In today's culture, the bat is commonly associated with what goes "bump" in the night. These winged furry mammals are almost universally feared by people despite the advantages of their presence. Primarily, bats are an excellent form of mosquito control as a bat may eat up to half its body weight in small flying insects in one night. Bats are the only mammals to have the natural gift of flight. Bats are commonly seen hanging upside down as this is their preferred sleeping orientation. In Ontario the most common species of bat you might encounter are the Small Brown Bat, Big Brown Bat, Eastern Pipistrelle, and the Hoary Bat.
Below we have provided you with basic information on the most common bats in Ontario.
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Where do Bats Live and What do They Eat?
Bats usually feed on small insects like mosquitoes. While some bats may eat fruit or feed on livestock, these species are not found in Canada. Bats typically live in caves, trees, buildings, attics, and under eaves of a roof. Anywhere a bat may hang upside-down is a potential home. Bats are difficult to keep out of buildings as they can squeeze through the tiniest of holes. If you are having a bat problem Nimby professionals will provide immediate assistance.
Are Bats Dangerous?
Since bats in Canada eat insects, they keep their interactions with humans to a minimum. There are two major health risks. First, bat droppings, know as bat guano, are a health hazard. Bat guano, like many bird droppings, are nitrogen rich and are a home to bacteria and fungi that may be hazardous. Specifically, a fungus called Histoplasma capsulatum is common to bat guano and several bird droppings. This fungi may cause Histoplasmosis (Darling's disease), which is primarily a lung disease. Occasionally this disease may spread to other organs and can be fatal if left untreated. The best way to prevent contracting this disease is to avoid bird and bat droppings, especially in your living or working environment.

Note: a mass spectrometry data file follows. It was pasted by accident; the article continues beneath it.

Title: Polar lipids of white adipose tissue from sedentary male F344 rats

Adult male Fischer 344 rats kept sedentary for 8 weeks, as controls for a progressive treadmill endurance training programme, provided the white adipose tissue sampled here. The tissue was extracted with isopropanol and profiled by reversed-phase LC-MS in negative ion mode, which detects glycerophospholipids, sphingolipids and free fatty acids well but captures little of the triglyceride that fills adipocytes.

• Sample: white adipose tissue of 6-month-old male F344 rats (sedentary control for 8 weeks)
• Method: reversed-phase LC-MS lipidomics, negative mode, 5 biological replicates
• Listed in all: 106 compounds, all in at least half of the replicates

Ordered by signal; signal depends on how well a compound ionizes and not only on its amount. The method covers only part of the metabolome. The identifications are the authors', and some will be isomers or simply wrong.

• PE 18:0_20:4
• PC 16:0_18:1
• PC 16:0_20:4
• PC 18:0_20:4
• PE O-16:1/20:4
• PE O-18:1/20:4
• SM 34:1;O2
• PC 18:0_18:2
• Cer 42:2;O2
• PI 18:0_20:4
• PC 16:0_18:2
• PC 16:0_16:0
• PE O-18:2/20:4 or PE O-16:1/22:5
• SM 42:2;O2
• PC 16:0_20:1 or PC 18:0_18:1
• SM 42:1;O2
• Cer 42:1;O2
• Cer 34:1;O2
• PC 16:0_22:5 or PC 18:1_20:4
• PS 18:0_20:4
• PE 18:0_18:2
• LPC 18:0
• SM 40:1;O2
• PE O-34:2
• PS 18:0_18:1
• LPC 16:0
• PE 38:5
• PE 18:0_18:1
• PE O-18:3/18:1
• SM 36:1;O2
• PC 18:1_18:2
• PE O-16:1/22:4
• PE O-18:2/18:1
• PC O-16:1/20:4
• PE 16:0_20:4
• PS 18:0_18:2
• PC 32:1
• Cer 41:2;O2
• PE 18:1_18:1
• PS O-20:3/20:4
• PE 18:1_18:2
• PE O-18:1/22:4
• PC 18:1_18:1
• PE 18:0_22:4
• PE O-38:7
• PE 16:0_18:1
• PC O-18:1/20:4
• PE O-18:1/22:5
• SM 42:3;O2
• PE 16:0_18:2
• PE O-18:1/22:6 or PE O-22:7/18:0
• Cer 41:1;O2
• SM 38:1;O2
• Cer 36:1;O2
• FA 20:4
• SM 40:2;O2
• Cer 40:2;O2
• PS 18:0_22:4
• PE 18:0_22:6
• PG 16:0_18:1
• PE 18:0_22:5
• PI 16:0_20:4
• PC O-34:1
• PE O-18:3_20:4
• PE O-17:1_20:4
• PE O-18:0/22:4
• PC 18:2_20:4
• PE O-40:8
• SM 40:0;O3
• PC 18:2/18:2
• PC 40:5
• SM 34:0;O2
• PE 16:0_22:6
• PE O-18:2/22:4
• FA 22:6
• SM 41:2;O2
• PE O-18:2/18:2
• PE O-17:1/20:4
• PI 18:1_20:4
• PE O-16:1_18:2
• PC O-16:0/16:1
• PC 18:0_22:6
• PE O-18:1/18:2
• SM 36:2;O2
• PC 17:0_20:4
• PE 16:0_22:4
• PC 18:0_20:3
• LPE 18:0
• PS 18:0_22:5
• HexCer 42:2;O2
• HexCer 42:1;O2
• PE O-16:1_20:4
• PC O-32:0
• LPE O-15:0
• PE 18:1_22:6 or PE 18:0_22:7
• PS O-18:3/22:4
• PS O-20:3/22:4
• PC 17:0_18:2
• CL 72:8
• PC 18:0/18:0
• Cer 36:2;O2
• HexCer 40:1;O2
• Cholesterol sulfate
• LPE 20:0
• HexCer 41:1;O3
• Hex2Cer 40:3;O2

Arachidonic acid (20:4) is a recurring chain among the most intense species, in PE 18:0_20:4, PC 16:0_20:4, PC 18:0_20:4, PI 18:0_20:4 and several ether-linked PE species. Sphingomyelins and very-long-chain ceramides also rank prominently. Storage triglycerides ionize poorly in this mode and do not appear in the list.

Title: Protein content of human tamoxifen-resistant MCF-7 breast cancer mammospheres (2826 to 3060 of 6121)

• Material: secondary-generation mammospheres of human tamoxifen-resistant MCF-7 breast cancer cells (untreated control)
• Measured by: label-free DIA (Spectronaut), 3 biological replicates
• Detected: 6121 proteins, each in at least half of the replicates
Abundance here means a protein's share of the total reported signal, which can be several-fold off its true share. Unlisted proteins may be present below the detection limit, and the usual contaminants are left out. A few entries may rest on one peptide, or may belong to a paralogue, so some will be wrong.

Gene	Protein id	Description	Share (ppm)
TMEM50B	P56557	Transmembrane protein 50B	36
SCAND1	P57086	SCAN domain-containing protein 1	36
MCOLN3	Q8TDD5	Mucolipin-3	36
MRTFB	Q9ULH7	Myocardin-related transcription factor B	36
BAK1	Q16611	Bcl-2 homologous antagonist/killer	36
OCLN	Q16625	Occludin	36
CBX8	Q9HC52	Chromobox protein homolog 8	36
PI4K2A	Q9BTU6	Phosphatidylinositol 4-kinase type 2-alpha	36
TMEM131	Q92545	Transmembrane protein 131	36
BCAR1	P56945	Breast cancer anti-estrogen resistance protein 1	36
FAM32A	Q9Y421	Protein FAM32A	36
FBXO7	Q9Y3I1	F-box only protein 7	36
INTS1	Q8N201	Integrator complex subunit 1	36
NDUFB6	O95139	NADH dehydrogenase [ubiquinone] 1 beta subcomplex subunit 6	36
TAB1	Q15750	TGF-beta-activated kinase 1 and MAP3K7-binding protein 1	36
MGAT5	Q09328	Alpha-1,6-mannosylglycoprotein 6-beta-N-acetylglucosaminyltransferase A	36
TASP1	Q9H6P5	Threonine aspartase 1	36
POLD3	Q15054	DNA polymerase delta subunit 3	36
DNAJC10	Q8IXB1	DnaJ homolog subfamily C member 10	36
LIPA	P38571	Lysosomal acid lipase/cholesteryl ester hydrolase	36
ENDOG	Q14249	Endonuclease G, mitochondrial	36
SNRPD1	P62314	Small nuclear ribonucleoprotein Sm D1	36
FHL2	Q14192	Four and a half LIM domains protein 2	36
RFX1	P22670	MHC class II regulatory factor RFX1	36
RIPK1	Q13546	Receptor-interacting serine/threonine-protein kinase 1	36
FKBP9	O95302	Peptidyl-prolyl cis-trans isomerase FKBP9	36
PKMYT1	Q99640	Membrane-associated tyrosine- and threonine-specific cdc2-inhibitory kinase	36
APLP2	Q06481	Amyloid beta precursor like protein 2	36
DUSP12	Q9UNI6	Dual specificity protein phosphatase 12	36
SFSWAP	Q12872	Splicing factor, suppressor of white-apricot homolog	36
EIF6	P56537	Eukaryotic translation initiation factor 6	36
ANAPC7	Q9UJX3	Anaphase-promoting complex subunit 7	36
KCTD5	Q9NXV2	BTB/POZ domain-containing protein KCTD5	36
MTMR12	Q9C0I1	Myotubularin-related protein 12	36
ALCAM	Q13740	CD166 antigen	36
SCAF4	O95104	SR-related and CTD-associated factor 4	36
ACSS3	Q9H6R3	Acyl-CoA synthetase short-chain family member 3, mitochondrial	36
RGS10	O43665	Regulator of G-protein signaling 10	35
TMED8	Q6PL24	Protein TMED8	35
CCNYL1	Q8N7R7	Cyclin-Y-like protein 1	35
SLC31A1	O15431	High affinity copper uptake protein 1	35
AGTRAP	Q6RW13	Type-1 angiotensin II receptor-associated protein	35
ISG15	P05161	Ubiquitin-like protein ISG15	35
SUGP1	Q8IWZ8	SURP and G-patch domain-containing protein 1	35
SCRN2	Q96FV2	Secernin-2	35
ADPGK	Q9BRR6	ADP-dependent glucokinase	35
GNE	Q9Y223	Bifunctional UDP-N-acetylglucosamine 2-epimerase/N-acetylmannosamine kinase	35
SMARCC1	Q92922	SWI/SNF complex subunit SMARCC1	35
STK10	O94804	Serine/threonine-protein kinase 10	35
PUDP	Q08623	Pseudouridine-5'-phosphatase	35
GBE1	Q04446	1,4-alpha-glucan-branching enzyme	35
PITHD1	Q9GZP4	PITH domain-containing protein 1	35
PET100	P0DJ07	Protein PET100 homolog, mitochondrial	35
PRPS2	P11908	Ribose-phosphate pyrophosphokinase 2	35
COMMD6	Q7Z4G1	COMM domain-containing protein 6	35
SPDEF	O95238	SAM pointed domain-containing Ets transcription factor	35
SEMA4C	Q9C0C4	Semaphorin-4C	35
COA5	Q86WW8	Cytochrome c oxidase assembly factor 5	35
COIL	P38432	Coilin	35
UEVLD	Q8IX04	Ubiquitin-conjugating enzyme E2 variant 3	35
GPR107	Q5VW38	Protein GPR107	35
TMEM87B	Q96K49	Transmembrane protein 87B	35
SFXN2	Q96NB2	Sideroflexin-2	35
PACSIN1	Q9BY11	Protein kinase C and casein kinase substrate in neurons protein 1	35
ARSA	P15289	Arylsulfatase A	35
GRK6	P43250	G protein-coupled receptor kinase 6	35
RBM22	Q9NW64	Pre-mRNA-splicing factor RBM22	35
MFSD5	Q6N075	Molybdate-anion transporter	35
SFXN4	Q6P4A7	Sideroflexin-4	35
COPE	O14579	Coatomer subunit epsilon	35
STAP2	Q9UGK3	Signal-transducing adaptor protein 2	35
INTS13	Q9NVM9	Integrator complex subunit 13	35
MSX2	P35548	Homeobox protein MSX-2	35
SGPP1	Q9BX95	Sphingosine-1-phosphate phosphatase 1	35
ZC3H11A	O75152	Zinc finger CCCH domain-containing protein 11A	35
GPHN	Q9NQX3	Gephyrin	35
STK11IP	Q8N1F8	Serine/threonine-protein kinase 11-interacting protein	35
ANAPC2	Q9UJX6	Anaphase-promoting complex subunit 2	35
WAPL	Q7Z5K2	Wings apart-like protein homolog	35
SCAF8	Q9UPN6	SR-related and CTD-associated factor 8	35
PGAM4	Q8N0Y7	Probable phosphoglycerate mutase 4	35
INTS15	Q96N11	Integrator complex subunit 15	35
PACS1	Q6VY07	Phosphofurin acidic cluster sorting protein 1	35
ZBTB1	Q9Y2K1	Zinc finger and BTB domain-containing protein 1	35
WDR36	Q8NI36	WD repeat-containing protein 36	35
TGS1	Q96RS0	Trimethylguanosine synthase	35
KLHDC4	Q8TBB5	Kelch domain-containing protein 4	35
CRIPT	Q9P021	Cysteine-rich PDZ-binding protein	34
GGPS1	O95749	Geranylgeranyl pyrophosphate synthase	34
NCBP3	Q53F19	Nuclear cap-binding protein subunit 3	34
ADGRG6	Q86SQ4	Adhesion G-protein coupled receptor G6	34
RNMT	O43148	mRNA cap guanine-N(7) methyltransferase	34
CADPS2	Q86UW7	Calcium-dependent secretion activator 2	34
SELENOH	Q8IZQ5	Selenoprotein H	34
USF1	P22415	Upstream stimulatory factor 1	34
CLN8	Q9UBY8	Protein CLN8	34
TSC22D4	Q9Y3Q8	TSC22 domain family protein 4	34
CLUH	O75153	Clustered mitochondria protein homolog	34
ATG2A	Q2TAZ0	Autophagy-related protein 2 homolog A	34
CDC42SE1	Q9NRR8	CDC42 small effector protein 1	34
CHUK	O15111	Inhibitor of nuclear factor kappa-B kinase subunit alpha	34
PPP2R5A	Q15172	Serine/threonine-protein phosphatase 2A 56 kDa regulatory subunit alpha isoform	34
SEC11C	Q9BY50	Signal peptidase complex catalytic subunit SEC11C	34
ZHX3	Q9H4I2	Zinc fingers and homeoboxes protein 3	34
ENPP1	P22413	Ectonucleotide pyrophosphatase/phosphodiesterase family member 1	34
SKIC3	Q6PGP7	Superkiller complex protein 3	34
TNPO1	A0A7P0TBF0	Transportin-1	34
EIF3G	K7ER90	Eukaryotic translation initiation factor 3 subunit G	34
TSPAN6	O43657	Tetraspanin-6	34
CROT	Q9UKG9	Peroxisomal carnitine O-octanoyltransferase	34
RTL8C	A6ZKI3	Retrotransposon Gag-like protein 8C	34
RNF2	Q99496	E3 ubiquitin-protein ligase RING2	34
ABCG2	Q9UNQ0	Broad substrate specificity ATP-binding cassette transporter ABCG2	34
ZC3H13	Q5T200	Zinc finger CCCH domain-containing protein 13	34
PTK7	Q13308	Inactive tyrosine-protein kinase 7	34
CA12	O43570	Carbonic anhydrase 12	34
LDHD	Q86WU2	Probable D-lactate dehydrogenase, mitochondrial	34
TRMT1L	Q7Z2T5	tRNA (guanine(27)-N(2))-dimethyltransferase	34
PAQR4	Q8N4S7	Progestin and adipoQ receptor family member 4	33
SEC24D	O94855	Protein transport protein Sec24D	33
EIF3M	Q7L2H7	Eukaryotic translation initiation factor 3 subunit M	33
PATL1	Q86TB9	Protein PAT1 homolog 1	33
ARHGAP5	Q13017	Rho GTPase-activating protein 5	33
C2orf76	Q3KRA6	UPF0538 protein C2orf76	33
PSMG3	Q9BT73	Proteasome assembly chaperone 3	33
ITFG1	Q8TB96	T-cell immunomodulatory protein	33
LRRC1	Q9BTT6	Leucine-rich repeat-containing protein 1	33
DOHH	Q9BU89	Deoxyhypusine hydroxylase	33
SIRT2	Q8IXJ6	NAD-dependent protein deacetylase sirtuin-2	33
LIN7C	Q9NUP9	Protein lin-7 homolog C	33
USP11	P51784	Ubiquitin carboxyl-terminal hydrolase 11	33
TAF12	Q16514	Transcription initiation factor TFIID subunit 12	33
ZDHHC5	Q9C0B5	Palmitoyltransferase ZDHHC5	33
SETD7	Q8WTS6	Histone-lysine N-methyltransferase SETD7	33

Secondly, there may be risk of rabies transmission if there is contact between a human and a sick bat. The occurrence of rabies in the bat population is very low, less than two percent according to the Government of Ontario. However, any bat encountered should be considered rabid unless proven otherwise. Twenty-six cases of human rabies have been due to contact with a rabid bat since 1925. Typically, a rabid bat will not exhibit aggressive tendencies like other rabid mammals. A rabid bat will lose the ability to fly well or at all. If you find a dead or dying bat it should be treated as if it were rabid and submit them to the Canadian Food Inspection Agency for testing if people or animals may have had contact.
While bats are harmless creatures on their own, diseases they carry can be hazardous to your health. If you have bats living in your home or workplace, call a Nimby professional.
The best way to exclude bats from your living environment is to prevent their entry. However, this can be difficult when bats can slip through holes less than a half inch. The best way to remove bats from the building is to trap them out by sealing the hole when they leave to feed at night. Nimby professionals delivery an effective and lost cost solution because they can work at night when bats are active.
At NIMBY, we have extensive experience with wildlife control and offer quick, effective and affordable removal of any bat-related pest problem. Please contact us if you have any questions or would like to enlist our services.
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